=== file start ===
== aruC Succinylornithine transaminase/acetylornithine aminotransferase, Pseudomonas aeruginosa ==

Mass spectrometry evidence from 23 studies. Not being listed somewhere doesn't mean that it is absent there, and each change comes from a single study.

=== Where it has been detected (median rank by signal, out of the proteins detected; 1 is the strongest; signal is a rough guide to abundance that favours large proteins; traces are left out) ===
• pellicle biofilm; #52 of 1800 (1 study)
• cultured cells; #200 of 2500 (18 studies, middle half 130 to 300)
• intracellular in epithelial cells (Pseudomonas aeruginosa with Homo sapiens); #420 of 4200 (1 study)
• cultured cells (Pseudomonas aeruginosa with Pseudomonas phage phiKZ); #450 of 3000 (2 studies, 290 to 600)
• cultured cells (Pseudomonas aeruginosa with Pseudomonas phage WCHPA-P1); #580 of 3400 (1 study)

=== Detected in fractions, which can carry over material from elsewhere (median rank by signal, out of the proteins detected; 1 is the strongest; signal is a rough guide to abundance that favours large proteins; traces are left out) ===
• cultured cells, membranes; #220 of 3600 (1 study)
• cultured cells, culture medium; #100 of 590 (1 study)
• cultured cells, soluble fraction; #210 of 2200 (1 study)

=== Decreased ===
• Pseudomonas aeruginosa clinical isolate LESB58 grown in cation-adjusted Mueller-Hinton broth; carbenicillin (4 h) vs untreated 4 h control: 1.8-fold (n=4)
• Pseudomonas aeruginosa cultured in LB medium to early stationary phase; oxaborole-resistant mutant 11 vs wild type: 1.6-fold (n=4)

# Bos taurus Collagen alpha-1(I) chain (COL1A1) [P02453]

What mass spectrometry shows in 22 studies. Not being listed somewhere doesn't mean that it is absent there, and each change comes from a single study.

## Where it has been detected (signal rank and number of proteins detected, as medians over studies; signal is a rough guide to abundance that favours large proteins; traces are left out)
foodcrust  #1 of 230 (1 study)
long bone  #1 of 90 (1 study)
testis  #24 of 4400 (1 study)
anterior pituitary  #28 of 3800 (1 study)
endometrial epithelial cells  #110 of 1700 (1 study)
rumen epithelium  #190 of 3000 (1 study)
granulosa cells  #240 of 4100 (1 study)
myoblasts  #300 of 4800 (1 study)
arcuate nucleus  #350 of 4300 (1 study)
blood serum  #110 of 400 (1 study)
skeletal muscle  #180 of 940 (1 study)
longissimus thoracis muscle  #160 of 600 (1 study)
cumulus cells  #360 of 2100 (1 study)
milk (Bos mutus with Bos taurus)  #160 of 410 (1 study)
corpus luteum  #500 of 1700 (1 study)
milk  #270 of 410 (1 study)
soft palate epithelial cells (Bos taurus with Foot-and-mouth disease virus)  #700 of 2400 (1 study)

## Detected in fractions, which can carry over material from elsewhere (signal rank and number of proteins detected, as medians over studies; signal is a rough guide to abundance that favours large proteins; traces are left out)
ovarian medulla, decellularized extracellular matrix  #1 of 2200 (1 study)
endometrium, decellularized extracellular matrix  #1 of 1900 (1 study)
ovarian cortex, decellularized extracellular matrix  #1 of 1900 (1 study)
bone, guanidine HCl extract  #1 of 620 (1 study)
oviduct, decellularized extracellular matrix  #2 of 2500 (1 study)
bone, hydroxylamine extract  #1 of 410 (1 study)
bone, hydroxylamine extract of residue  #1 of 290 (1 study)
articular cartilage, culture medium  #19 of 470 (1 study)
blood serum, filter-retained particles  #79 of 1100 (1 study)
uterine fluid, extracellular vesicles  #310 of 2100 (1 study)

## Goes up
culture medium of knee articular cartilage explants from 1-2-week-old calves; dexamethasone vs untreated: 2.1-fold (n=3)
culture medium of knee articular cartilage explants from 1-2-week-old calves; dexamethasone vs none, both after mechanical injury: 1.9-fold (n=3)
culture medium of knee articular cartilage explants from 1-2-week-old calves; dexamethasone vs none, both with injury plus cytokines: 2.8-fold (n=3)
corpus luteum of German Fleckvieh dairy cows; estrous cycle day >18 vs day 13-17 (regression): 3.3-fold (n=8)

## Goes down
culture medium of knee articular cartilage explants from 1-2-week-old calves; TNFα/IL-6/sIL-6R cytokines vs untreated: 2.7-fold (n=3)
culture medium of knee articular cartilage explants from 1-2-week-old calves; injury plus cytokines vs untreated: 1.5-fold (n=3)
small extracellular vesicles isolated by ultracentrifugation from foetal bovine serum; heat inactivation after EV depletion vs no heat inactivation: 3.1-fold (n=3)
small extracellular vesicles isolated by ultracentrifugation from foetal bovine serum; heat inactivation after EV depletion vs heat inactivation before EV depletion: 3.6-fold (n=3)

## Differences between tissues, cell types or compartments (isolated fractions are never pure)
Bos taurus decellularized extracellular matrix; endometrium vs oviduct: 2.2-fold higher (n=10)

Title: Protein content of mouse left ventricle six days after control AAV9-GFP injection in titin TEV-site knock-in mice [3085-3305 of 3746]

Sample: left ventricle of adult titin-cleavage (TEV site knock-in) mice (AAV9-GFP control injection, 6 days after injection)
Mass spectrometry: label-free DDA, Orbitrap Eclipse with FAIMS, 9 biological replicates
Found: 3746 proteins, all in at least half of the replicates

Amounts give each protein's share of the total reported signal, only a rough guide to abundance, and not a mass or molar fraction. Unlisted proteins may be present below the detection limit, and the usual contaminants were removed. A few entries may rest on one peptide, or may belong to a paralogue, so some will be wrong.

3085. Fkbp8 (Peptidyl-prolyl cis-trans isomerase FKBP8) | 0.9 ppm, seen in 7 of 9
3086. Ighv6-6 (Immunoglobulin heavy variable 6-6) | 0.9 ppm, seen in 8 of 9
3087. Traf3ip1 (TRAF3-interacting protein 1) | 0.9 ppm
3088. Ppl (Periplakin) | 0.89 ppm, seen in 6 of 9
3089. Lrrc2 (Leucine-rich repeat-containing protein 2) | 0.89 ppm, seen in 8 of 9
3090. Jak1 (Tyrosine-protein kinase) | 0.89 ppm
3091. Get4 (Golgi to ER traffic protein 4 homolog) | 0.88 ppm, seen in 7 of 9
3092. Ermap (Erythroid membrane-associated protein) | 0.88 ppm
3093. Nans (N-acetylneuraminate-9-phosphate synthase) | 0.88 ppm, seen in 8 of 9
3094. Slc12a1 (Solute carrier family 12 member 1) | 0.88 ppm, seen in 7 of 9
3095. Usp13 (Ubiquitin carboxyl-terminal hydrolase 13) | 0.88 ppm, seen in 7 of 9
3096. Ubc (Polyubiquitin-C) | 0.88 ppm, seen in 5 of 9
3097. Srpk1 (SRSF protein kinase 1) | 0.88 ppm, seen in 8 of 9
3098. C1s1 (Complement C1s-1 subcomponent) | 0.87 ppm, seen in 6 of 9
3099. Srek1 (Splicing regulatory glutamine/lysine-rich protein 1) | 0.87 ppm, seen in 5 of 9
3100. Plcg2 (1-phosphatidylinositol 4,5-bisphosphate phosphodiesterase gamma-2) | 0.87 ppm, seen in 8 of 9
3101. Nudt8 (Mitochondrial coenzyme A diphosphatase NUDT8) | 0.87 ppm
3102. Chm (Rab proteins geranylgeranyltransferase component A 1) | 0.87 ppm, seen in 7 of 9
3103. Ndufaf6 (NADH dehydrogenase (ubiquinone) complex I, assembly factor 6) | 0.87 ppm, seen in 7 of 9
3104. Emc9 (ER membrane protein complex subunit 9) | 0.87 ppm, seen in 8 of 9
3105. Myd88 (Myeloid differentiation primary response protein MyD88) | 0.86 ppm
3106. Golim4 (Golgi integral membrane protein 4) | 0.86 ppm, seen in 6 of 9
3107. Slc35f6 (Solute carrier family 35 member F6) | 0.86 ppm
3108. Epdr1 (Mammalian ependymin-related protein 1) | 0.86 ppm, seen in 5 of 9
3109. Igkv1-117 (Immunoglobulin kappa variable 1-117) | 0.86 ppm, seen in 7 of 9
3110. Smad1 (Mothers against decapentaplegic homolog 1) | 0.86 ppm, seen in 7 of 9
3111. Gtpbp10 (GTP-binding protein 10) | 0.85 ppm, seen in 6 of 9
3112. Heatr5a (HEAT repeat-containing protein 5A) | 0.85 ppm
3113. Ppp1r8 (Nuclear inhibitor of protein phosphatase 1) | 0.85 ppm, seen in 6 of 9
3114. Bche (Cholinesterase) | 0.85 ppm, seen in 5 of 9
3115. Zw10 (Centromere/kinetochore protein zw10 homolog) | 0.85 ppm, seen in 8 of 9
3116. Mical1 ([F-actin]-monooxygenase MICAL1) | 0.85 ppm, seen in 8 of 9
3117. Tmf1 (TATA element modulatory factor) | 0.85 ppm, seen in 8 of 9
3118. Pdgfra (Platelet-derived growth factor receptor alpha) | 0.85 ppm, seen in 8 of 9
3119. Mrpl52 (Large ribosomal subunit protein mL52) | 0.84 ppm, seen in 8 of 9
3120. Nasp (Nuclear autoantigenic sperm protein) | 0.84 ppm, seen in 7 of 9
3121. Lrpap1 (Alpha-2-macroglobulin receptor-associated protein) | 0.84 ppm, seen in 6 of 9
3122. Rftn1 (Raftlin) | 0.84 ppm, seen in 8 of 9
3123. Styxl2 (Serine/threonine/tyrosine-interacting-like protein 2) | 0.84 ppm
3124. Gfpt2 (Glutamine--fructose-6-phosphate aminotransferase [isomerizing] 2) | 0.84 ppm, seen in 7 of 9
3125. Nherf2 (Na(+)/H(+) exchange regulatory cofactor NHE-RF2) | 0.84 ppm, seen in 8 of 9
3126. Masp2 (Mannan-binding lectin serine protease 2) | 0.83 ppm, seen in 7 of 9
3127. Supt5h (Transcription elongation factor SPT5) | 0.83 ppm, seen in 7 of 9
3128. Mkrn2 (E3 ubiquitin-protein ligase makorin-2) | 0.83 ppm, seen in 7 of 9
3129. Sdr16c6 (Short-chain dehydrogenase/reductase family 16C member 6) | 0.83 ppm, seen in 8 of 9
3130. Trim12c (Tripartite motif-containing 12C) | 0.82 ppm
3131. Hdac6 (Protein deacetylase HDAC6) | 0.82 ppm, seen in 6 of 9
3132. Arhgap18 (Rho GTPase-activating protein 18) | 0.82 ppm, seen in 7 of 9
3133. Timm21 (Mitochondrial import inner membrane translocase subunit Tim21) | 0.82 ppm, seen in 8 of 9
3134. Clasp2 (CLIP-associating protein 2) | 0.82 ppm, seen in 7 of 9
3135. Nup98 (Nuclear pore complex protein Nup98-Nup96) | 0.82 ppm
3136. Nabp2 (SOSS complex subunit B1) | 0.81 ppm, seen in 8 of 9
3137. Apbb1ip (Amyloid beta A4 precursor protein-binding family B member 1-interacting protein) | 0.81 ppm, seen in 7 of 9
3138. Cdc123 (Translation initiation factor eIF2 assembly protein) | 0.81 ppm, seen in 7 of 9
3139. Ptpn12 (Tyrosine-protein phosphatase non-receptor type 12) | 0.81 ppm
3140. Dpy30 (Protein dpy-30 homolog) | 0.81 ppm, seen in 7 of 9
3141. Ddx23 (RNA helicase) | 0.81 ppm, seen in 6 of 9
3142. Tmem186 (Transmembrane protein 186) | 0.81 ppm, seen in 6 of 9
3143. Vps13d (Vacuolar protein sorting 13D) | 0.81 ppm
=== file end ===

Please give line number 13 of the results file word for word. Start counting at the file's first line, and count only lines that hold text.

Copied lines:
=== Decreased ===